It is estimated that between 40% 50% of all light that is emitted from stars and galaxies in our direction actually reaches us. The other half is absorbed, and diffracted by occasionally planets but more often than not simply the number of tiny grains of dust and hydrogen floating about in space. After all the density of space is about one hydrogen atom per cubic centimeter, which adds up to a lot of atoms over a long distance. However the energy of the light has to go somewhere and so the dust will remit it in the infrared spectrum.
To observe these sources astronomers used the Herschel telescope to construct the most detailed map of deep space energy sources ever created.This survey was called the Astrophysical Terahertz Large Area Survey (ATLAS) and was able to find over 500,000 far away sources of infra red radiation. The study was so detailed it can be used to look at how galaxies evolve over time. Apparently there are noticeable differences between galaxies just a billion years ago compared to galaxies now. As the universe develops the complete volume of hydrogen is getting used up as more and more is fused into heavier metal elements and so the rate of this fusion is slowing down, with galaxies becoming less active in most cases. This project is so revolutionary it was described as the “equivalent of technicolour” compared to black and white celluloid.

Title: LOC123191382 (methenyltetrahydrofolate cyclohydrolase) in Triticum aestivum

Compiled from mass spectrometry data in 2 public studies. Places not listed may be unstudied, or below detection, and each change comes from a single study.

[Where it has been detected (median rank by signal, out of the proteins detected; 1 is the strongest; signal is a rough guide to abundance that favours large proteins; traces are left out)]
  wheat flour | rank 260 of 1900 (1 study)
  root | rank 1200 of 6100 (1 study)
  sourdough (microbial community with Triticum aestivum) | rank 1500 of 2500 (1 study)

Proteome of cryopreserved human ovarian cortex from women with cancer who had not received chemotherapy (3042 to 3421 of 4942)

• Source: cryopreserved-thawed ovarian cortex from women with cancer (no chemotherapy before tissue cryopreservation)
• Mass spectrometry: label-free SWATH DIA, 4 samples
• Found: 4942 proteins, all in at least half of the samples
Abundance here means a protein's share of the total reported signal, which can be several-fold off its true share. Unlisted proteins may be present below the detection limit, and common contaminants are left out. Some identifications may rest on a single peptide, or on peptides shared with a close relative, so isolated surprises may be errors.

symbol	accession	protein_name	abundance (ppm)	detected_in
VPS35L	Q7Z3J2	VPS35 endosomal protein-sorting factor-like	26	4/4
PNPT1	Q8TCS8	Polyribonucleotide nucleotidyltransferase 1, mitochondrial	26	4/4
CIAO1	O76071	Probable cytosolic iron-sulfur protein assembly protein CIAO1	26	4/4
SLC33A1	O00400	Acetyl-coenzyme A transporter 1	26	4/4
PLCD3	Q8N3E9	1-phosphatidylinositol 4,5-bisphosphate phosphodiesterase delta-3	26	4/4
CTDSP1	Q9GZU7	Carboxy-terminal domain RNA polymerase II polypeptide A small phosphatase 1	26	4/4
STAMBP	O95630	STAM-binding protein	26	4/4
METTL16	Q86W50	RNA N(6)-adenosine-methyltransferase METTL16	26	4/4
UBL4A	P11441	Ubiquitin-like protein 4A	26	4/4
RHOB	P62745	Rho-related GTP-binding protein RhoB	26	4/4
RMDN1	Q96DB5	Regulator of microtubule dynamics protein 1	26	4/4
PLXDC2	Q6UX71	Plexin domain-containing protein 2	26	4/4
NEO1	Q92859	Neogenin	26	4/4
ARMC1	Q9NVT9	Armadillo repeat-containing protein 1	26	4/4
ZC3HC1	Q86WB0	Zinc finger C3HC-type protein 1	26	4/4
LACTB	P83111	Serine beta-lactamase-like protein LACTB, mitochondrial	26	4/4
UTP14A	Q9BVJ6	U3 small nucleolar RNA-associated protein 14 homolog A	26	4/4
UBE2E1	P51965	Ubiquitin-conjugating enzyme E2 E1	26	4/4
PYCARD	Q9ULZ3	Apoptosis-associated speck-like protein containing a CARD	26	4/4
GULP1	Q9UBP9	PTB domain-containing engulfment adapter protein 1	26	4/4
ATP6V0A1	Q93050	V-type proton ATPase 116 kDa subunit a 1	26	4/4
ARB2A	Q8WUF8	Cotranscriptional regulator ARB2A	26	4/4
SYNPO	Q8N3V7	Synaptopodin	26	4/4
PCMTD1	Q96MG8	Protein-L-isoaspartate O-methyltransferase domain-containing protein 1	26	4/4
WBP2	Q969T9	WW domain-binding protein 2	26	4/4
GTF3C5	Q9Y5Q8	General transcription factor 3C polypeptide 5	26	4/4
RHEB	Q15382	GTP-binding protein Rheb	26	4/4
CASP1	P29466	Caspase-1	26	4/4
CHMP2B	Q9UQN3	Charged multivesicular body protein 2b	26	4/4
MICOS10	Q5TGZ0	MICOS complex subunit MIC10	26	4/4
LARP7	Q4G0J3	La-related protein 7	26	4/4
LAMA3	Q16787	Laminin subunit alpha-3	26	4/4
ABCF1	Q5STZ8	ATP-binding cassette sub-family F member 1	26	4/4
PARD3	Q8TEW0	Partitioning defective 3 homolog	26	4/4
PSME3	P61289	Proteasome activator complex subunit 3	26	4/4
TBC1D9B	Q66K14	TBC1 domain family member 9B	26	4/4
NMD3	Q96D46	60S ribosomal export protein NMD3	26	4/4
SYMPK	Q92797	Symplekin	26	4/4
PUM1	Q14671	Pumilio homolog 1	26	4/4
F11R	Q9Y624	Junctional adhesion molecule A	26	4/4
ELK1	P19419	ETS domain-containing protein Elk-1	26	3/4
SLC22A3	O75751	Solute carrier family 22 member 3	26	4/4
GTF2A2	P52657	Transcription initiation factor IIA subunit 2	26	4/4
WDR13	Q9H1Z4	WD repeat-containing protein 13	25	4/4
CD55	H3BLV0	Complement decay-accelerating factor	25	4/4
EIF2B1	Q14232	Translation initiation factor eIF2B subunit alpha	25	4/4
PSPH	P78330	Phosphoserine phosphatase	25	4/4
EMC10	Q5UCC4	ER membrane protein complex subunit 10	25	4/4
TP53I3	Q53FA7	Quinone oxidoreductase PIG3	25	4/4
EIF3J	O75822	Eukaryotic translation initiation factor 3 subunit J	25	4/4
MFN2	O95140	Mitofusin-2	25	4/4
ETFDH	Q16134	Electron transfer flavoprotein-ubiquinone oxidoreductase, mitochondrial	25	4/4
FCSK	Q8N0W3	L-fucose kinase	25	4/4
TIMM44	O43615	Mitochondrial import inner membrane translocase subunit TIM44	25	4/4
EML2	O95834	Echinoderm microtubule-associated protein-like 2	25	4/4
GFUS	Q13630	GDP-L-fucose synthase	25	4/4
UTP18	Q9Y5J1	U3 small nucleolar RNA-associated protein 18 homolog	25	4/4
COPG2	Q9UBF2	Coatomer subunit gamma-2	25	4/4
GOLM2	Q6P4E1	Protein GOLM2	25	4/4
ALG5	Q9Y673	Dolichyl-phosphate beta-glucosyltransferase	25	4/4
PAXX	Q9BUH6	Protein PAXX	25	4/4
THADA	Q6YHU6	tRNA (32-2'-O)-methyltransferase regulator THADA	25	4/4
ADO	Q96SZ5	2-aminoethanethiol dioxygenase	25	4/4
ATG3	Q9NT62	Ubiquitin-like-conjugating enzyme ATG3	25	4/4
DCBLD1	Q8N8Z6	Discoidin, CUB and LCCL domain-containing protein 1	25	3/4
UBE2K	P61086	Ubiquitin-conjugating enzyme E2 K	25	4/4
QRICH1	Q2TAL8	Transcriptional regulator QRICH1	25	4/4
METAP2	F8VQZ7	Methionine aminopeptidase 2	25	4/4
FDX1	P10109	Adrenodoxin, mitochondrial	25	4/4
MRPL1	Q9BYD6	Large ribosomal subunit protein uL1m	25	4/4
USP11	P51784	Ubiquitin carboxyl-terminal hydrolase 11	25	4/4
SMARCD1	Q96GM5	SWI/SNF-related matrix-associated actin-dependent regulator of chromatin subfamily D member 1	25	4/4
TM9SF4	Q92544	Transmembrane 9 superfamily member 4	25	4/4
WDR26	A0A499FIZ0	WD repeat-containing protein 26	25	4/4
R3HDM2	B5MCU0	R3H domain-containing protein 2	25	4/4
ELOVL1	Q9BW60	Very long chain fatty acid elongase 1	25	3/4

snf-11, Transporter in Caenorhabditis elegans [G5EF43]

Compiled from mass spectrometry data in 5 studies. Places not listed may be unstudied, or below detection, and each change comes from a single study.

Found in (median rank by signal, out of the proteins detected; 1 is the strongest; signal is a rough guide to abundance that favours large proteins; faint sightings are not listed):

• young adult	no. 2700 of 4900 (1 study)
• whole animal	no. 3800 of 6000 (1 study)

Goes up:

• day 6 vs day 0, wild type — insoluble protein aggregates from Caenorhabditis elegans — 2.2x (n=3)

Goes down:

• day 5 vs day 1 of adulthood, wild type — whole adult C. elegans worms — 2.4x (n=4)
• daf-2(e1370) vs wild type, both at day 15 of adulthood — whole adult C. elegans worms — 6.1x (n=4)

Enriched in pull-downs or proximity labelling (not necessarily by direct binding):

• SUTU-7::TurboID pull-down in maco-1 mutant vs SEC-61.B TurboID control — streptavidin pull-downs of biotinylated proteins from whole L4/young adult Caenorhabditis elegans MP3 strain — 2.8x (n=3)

This is the perfect opportunity to mention The Brilliant Cosmos a website dedicated to providing knowledge about quite advance theoretical and astrophysics concepts created by a Mr Najam (possibly phd). I have got permission to link the blog whenever I mention one of the topics as part of the news but I would recommend anyone who is interested in learning more of the advanced side of cosmology; going and reading some of the articles.